Every Office 365 tenant, which includes e-mail, is protected by Exchange Online Protection (EOP). EOP is a cloud-based e-mail filtering service that protects against spam and malware. EOP filters inbound and outbound e-mail using rules and policies based on the sender’s reputation, keywords, e-mail address, and sophisticated algorithms.
When it comes to phishing, security awareness of your employees is critical. Any given employee needs to be able to identify if an e-mail they received is malicious. If a malicious e-mail is received, the employee should then know what to do when it comes to handling the e-mail.
Microsoft Office 365 ATP helps lower the risk of a user receiving a malicious e-mail in their mailbox. EOP is the first line of defense e-mail filtering, whereas Microsoft Office 365 ATP is the advanced cloud-based e-mail filtering. In this blog post, I will take a more in-depth look into Microsoft Office 365 ATP.
Configuration, protection, and detection
The “main” features of Microsoft Office 365 ATP are Safe Attachments, Safe Links, and Anti-Phishing policies.
Safe Attachments is a feature that protects the organization from malicious attachments being received by e-mail and blocks files that identify as malicious in Teams and document libraries (OneDrive and SharePoint). Safe Attachments uses machine learning and analysis techniques to detect malicious intent.
There are several options that you can configure for Safe Attachments: monitor, block, replace, and Dynamic Delivery. All attachments, before delivery, are scanned in a sandbox for malicious content. With Dynamic Delivery, the e-mail gets delivered in the user’s inbox, and with a slight delay, the attachment will be attached to the e-mail if the attachment considered to be safe. The slight delay will have a user-impact since the e-mail is delivered first and the attachment later.
Safe Links is a feature that protects the organization from malicious links sent in an e-mail. The original URL will be re-written after being scanned. The original URL will still be shown by the end-user to prevent confusion, but when the user clicks the link, it will first go to “safelinks.protection.outlook.com/?url=<original url>” for monitoring purposes. Once a user clicks a link, Microsoft knows who clicked the link since it first goes to the re-written link before the user visits the original URL. During an incident, it is nearly effortless to detect which user clicked the link to mitigate the attack by acting (a password reset, for example).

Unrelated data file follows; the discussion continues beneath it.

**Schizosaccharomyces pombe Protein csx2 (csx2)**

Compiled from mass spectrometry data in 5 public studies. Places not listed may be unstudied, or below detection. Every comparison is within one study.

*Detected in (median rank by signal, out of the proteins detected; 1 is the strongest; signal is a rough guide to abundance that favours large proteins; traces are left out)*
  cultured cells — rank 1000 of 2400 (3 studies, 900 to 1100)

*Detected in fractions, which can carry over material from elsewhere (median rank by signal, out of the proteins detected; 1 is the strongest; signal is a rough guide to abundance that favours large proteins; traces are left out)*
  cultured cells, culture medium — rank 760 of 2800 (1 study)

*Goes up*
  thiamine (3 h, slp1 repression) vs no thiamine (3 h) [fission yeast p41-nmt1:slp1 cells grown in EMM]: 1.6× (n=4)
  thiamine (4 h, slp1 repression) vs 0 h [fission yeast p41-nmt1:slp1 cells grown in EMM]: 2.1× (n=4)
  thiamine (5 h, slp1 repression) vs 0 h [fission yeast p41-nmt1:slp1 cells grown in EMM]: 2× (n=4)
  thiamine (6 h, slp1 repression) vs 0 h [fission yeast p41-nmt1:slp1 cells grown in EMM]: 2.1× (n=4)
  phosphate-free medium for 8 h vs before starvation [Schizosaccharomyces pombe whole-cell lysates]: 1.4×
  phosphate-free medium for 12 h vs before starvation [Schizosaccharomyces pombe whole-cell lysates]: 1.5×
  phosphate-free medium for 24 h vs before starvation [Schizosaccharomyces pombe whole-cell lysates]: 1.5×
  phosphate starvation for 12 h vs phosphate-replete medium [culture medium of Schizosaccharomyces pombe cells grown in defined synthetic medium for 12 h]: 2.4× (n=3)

Anti-Phishing policies use machine learning models and advanced impersonation-detection algorithm to prevent impersonation of users and domains. When the sending domain or sending user has suspecting malicious intent, Anti-Phishing will prevent the e-mail from delivery. An administrator can set different options what will happen with suspicious e-mail. So if your company is called thalpius.com and you will receive an e-mail from thallpius.com (hence the double L), the e-mail is marked as suspicious if other indicators identify as spam. A suspicious e-mail can be as simple if the sender’s name is the same as the recipient’s name, the signature used in an e-mail, text in the body’s content, etc.
Zero-hour Auto Purge
Even with all these countermeasures in place, more advanced hackers will eventually get an e-mail delivered in the mailbox. When this happens, Explorer is the tool to hunt manually, but there’s an automated tool as well called Zero-hour Auto Purge (ZAP). ZAP is an e-mail protection feature that retroactively detects and neutralizes (e.q. deleting) malicious phishing, spam, or malware messages delivered to Exchange Online mailboxes. If Microsoft identifies a malicious e-mail, ZAP will remove the malicious e-mail in all Exchange Online mailboxes.
At the beginning of the blog post, I mentioned: “awareness of your employees is critical.” Microsoft recognizes this as well and created a feature called the Attack Simulator. Attack simulator contains four simulated attacks that you can use to higher the user’s awareness within your tenant. The four attacks include; Spear Phishing (Credential Harvesting), Spear Phishing (Attachment), Brute Force Password (Dictionary Attack), Password Spray Attack.
Microsoft Office 365 ATP is a separate license, but it comes with additional license plans as well. There are two different licenses: Plan 1 and Plan 2. Microsoft Office 365 ATP Plan 2 includes Microsoft Office 365 ATP Plan 1, including Threat Tracker, Explorer (advanced threat investigation), Automated investigation and response, and the Attack Simulator.
Microsoft Office 365 ATP Plan 1 comes with the following license plan: Microsoft 365 Business Premium.
Microsoft Office 365 ATP Plan 2 comes with the following license plans: Office 365 E5, Office 365 A5, and Microsoft 365 E5.